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What it takes to be a Leader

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Our youth leaders don’t have one look to them.  They might be jocks and cheerleaders from the local high school across the street. Some are youth group junkies from our church’s ministries or elsewhere in town. Others are lonely kids who need to be somewhere where people love them.

Our VBS is as much a ministry to the youth leaders who run the camp as it is to the campers.
We believe this with all of our hearts – which is why we have no faith restrictions when is comes to kids who want to serve on our leadership team for VBS.

You may think we’re crazy for doing this.  Let me walk you through our process… and let’s see if you call us “crazy” on the other side.

STEP ONE: JOB PLACEMENT

During the application process, students fill out what is essentially a full job application in order to be considered for a position on our VBS team.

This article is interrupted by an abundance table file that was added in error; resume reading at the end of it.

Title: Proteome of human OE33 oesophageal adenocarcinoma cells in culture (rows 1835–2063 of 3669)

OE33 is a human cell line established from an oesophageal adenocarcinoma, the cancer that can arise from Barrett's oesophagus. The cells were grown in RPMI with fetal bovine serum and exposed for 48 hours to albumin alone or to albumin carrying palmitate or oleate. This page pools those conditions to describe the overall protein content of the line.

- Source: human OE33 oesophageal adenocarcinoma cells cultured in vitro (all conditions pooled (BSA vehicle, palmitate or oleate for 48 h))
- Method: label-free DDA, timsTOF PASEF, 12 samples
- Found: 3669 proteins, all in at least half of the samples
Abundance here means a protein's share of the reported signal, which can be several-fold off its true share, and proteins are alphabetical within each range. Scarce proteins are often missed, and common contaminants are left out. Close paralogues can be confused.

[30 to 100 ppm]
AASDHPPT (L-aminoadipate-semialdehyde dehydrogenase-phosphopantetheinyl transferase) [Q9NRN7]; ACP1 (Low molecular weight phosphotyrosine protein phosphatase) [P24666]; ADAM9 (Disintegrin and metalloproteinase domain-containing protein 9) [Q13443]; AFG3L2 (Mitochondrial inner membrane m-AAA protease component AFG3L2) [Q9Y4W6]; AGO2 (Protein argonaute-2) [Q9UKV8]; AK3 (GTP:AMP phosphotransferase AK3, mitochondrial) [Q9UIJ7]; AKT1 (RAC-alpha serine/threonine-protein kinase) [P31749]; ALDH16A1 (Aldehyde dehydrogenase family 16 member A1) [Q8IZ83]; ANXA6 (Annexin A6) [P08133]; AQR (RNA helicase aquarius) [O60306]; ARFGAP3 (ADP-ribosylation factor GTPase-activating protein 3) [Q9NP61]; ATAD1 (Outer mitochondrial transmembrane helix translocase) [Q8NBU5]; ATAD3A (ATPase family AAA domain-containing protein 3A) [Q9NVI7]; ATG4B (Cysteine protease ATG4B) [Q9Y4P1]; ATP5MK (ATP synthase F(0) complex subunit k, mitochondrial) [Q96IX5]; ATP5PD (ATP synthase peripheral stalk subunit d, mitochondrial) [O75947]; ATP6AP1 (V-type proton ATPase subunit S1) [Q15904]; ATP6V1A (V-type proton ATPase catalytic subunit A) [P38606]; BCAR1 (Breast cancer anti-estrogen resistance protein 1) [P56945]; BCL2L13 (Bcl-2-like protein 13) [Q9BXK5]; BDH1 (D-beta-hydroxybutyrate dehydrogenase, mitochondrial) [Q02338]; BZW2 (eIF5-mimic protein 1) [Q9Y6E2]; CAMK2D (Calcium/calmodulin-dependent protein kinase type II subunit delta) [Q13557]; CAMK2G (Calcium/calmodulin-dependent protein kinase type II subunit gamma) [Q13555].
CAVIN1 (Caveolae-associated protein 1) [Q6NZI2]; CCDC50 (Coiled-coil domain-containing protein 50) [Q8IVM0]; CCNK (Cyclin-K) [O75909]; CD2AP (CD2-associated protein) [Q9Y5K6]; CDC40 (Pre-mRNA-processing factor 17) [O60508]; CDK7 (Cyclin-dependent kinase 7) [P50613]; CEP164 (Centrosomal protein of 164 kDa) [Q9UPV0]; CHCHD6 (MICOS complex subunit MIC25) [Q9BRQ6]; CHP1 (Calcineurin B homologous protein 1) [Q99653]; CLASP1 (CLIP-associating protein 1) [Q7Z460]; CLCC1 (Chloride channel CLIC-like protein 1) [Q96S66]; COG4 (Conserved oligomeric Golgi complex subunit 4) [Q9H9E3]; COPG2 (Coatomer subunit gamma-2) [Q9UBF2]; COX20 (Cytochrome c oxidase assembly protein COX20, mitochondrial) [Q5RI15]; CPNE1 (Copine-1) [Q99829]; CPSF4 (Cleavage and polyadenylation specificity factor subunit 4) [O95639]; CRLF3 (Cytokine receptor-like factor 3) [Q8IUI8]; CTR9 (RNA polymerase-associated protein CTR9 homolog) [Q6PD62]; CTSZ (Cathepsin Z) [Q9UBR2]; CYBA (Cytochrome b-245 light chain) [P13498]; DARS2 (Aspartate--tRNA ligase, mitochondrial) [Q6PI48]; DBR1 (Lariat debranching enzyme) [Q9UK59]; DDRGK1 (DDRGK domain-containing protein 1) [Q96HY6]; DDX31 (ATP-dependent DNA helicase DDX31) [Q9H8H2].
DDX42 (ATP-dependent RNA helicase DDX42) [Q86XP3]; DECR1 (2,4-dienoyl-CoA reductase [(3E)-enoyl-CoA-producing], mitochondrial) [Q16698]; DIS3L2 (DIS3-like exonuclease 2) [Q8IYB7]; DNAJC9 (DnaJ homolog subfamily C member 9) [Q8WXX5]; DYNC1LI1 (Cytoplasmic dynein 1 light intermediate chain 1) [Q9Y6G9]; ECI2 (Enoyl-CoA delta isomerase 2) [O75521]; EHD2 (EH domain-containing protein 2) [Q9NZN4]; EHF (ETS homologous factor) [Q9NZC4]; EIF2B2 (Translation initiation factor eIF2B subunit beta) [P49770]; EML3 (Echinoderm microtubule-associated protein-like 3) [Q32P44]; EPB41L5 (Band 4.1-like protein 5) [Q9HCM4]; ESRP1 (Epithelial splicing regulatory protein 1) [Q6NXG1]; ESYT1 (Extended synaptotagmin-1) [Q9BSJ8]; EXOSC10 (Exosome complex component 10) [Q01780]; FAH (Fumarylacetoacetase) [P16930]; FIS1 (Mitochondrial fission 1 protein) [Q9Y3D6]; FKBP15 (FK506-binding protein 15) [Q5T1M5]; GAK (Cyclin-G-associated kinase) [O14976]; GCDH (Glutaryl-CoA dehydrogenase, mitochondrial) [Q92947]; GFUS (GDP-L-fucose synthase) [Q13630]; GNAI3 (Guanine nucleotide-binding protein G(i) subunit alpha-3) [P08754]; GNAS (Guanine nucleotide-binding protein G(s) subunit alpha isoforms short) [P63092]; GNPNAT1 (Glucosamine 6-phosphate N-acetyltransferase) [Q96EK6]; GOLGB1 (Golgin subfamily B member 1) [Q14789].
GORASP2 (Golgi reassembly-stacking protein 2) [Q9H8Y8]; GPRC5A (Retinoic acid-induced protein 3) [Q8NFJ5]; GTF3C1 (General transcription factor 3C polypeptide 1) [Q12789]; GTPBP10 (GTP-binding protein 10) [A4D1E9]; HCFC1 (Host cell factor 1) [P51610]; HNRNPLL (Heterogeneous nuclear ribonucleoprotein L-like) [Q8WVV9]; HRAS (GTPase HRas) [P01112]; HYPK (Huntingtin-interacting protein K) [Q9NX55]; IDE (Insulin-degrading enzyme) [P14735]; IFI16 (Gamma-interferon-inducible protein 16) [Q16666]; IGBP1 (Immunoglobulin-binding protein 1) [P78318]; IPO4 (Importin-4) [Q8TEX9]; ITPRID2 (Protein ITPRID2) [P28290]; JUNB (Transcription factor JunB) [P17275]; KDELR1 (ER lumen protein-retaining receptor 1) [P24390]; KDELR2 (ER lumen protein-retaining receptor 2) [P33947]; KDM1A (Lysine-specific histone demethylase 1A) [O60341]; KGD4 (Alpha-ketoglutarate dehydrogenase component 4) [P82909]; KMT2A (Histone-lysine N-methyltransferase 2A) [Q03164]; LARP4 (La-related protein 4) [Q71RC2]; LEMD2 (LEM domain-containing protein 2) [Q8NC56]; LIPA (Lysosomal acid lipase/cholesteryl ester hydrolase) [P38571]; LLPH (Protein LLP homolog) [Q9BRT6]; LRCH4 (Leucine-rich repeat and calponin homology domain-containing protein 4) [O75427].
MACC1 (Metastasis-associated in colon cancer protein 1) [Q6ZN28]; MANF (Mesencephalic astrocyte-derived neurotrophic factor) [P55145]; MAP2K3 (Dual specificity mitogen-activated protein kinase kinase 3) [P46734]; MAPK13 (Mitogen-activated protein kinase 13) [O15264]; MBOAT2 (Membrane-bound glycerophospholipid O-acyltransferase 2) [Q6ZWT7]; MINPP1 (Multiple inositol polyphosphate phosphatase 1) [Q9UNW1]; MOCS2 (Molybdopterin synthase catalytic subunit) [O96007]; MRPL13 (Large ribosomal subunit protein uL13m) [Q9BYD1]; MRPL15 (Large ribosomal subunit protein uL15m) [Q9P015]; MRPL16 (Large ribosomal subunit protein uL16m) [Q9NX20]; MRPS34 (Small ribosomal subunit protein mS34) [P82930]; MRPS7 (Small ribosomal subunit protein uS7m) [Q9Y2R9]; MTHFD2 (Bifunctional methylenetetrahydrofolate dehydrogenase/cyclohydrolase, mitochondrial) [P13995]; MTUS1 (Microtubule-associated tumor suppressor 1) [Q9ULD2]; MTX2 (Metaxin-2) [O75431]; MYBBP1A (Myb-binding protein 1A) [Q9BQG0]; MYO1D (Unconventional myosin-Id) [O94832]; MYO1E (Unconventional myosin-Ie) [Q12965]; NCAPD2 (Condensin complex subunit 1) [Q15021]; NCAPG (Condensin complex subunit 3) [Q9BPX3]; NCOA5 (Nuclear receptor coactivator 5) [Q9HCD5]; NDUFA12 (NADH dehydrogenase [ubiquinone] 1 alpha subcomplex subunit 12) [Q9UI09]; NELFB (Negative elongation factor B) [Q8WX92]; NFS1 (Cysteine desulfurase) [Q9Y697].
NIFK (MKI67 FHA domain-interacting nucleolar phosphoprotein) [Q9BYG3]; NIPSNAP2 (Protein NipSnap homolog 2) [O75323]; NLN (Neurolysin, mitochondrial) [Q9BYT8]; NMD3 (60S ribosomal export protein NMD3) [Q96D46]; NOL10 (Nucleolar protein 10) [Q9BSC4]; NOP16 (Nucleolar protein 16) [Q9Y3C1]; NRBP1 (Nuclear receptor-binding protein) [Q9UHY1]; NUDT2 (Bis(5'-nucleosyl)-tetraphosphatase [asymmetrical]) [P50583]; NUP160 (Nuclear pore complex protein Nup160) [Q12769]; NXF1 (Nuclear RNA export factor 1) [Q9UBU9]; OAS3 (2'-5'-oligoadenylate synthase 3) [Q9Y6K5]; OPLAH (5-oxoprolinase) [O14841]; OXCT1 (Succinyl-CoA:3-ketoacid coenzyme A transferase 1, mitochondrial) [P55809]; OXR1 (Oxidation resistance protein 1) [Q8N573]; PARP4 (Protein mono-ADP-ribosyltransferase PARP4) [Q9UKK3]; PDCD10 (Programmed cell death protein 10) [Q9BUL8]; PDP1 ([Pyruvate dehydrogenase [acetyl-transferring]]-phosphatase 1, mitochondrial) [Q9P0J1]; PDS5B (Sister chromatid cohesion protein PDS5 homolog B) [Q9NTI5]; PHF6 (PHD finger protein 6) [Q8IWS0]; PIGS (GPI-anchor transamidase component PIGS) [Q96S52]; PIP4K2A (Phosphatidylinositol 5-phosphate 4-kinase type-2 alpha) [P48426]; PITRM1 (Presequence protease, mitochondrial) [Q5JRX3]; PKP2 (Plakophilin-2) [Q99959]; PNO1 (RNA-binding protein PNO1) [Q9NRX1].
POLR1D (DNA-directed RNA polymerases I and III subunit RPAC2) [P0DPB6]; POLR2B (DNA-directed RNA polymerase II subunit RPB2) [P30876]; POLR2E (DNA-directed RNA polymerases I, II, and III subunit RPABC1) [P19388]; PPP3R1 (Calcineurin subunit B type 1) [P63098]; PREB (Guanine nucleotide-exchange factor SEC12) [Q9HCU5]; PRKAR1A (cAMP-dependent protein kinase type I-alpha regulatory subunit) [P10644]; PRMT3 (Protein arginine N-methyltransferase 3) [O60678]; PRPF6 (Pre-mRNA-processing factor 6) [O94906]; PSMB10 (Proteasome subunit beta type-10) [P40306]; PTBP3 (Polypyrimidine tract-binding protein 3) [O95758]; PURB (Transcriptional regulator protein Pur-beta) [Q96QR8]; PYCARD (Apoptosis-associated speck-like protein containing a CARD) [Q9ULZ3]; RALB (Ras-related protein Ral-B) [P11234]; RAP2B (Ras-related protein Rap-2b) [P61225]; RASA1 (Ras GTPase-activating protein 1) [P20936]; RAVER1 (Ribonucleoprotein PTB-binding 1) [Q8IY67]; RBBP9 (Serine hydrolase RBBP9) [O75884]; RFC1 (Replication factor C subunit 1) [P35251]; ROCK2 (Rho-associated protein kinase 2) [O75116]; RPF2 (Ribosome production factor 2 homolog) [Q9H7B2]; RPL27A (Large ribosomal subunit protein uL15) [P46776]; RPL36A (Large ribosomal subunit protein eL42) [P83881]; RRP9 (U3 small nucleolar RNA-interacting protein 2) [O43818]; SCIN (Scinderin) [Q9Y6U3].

On that form, applicants list, among other things, their home church (if applicable), whether or not they have a personal relationship with Jesus, they must then describe that relationship, and they list an adult as a reference.

From there, we sort our LEADERSHIP kids in the following way:

To be a Crew Leader (lead a group of 8-12 children and coach a crew of 1 Co-Leader and 4-6 Crew Assistants) – the student must list a home church that our children’s ministry director (currently myself) has a relationship/partnership with. The student must indicate that they have a personal relationship with Jesus.  The student must be able to articulate a statement of faith.